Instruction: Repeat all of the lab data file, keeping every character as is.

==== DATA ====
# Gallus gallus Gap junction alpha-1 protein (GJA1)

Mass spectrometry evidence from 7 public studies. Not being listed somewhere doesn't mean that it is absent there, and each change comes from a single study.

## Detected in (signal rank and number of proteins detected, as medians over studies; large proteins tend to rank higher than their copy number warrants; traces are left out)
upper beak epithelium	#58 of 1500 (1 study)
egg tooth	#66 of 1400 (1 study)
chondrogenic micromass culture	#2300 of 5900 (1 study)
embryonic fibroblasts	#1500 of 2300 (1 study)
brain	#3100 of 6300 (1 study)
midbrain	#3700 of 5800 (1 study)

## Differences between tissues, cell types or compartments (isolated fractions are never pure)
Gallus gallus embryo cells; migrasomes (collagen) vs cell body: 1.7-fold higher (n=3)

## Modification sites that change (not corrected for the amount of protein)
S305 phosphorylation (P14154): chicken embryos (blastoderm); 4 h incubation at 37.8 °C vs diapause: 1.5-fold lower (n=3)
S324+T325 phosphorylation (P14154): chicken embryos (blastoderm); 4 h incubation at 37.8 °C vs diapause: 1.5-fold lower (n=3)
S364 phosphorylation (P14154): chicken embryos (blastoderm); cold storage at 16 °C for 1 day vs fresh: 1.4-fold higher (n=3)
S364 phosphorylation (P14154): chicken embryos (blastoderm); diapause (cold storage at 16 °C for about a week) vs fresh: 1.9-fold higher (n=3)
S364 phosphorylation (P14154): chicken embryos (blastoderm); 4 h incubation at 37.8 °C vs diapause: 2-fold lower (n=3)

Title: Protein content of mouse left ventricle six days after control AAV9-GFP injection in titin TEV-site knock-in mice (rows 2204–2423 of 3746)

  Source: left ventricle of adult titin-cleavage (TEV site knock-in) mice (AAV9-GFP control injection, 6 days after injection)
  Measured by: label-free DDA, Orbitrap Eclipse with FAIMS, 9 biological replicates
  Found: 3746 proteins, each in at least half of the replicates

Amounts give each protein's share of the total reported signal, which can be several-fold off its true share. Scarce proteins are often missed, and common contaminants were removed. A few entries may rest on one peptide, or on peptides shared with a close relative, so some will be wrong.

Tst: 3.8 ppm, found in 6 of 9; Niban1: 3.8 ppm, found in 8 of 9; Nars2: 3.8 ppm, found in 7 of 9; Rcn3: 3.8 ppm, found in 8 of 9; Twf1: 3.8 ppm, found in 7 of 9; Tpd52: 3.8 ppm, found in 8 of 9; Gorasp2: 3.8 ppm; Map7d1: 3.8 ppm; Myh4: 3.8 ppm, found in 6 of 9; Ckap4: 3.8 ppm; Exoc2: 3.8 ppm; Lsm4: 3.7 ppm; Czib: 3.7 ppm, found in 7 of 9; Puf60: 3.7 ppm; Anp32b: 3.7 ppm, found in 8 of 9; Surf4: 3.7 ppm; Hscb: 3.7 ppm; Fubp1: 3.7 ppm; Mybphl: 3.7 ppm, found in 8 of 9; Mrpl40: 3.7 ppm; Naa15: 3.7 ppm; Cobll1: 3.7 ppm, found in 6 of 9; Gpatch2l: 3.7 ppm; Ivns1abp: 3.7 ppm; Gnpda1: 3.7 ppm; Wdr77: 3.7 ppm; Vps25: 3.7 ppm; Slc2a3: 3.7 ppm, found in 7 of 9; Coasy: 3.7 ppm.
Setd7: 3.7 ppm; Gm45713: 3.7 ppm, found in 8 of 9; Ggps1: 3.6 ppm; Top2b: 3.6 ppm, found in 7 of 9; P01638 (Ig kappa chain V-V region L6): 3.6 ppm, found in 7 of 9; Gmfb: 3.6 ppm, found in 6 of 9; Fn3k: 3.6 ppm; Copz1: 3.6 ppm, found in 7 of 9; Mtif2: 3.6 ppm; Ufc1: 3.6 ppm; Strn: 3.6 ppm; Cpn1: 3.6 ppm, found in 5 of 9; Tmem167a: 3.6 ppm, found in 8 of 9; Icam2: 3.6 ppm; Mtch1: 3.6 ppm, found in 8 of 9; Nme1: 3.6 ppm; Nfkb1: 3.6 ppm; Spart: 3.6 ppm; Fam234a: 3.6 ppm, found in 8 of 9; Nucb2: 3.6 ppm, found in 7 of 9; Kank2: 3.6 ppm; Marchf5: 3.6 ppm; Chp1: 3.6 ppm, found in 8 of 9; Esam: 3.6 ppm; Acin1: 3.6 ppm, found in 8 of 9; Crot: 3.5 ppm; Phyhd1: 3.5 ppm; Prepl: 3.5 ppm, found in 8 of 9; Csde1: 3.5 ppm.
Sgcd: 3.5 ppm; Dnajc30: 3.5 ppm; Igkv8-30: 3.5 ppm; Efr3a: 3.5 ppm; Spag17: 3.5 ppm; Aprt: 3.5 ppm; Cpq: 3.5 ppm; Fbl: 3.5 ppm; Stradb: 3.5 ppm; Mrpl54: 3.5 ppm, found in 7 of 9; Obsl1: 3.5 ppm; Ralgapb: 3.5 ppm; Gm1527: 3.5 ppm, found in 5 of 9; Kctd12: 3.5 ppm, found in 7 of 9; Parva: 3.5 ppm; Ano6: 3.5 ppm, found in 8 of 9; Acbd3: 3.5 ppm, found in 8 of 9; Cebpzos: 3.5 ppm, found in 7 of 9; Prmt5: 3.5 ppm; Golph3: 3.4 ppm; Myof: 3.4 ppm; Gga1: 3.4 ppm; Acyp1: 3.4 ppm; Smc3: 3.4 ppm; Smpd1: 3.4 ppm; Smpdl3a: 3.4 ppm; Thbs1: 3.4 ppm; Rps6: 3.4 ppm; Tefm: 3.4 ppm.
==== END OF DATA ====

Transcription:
# Gallus gallus Gap junction alpha-1 protein (GJA1)

Mass spectrometry evidence from 7 public studies. Not being listed somewhere doesn't mean that it is absent there, and each change comes from a single study.

## Detected in (signal rank and number of proteins detected, as medians over studies; large proteins tend to rank higher than their copy number warrants; traces are left out)
upper beak epithelium	#58 of 1500 (1 study)
egg tooth	#66 of 1400 (1 study)
chondrogenic micromass culture	#2300 of 5900 (1 study)
embryonic fibroblasts	#1500 of 2300 (1 study)
brain	#3100 of 6300 (1 study)
midbrain	#3700 of 5800 (1 study)

## Differences between tissues, cell types or compartments (isolated fractions are never pure)
Gallus gallus embryo cells; migrasomes (collagen) vs cell body: 1.7-fold higher (n=3)

## Modification sites that change (not corrected for the amount of protein)
S305 phosphorylation (P14154): chicken embryos (blastoderm); 4 h incubation at 37.8 °C vs diapause: 1.5-fold lower (n=3)
S324+T325 phosphorylation (P14154): chicken embryos (blastoderm); 4 h incubation at 37.8 °C vs diapause: 1.5-fold lower (n=3)
S364 phosphorylation (P14154): chicken embryos (blastoderm); cold storage at 16 °C for 1 day vs fresh: 1.4-fold higher (n=3)
S364 phosphorylation (P14154): chicken embryos (blastoderm); diapause (cold storage at 16 °C for about a week) vs fresh: 1.9-fold higher (n=3)
S364 phosphorylation (P14154): chicken embryos (blastoderm); 4 h incubation at 37.8 °C vs diapause: 2-fold lower (n=3)

Title: Protein content of mouse left ventricle six days after control AAV9-GFP injection in titin TEV-site knock-in mice (rows 2204–2423 of 3746)

  Source: left ventricle of adult titin-cleavage (TEV site knock-in) mice (AAV9-GFP control injection, 6 days after injection)
  Measured by: label-free DDA, Orbitrap Eclipse with FAIMS, 9 biological replicates
  Found: 3746 proteins, each in at least half of the replicates

Amounts give each protein's share of the total reported signal, which can be several-fold off its true share. Scarce proteins are often missed, and common contaminants were removed. A few entries may rest on one peptide, or on peptides shared with a close relative, so some will be wrong.

Tst: 3.8 ppm, found in 6 of 9; Niban1: 3.8 ppm, found in 8 of 9; Nars2: 3.8 ppm, found in 7 of 9; Rcn3: 3.8 ppm, found in 8 of 9; Twf1: 3.8 ppm, found in 7 of 9; Tpd52: 3.8 ppm, found in 8 of 9; Gorasp2: 3.8 ppm; Map7d1: 3.8 ppm; Myh4: 3.8 ppm, found in 6 of 9; Ckap4: 3.8 ppm; Exoc2: 3.8 ppm; Lsm4: 3.7 ppm; Czib: 3.7 ppm, found in 7 of 9; Puf60: 3.7 ppm; Anp32b: 3.7 ppm, found in 8 of 9; Surf4: 3.7 ppm; Hscb: 3.7 ppm; Fubp1: 3.7 ppm; Mybphl: 3.7 ppm, found in 8 of 9; Mrpl40: 3.7 ppm; Naa15: 3.7 ppm; Cobll1: 3.7 ppm, found in 6 of 9; Gpatch2l: 3.7 ppm; Ivns1abp: 3.7 ppm; Gnpda1: 3.7 ppm; Wdr77: 3.7 ppm; Vps25: 3.7 ppm; Slc2a3: 3.7 ppm, found in 7 of 9; Coasy: 3.7 ppm.
Setd7: 3.7 ppm; Gm45713: 3.7 ppm, found in 8 of 9; Ggps1: 3.6 ppm; Top2b: 3.6 ppm, found in 7 of 9; P01638 (Ig kappa chain V-V region L6): 3.6 ppm, found in 7 of 9; Gmfb: 3.6 ppm, found in 6 of 9; Fn3k: 3.6 ppm; Copz1: 3.6 ppm, found in 7 of 9; Mtif2: 3.6 ppm; Ufc1: 3.6 ppm; Strn: 3.6 ppm; Cpn1: 3.6 ppm, found in 5 of 9; Tmem167a: 3.6 ppm, found in 8 of 9; Icam2: 3.6 ppm; Mtch1: 3.6 ppm, found in 8 of 9; Nme1: 3.6 ppm; Nfkb1: 3.6 ppm; Spart: 3.6 ppm; Fam234a: 3.6 ppm, found in 8 of 9; Nucb2: 3.6 ppm, found in 7 of 9; Kank2: 3.6 ppm; Marchf5: 3.6 ppm; Chp1: 3.6 ppm, found in 8 of 9; Esam: 3.6 ppm; Acin1: 3.6 ppm, found in 8 of 9; Crot: 3.5 ppm; Phyhd1: 3.5 ppm; Prepl: 3.5 ppm, found in 8 of 9; Csde1: 3.5 ppm.
Sgcd: 3.5 ppm; Dnajc30: 3.5 ppm; Igkv8-30: 3.5 ppm; Efr3a: 3.5 ppm; Spag17: 3.5 ppm; Aprt: 3.5 ppm; Cpq: 3.5 ppm; Fbl: 3.5 ppm; Stradb: 3.5 ppm; Mrpl54: 3.5 ppm, found in 7 of 9; Obsl1: 3.5 ppm; Ralgapb: 3.5 ppm; Gm1527: 3.5 ppm, found in 5 of 9; Kctd12: 3.5 ppm, found in 7 of 9; Parva: 3.5 ppm; Ano6: 3.5 ppm, found in 8 of 9; Acbd3: 3.5 ppm, found in 8 of 9; Cebpzos: 3.5 ppm, found in 7 of 9; Prmt5: 3.5 ppm; Golph3: 3.4 ppm; Myof: 3.4 ppm; Gga1: 3.4 ppm; Acyp1: 3.4 ppm; Smc3: 3.4 ppm; Smpd1: 3.4 ppm; Smpdl3a: 3.4 ppm; Thbs1: 3.4 ppm; Rps6: 3.4 ppm; Tefm: 3.4 ppm.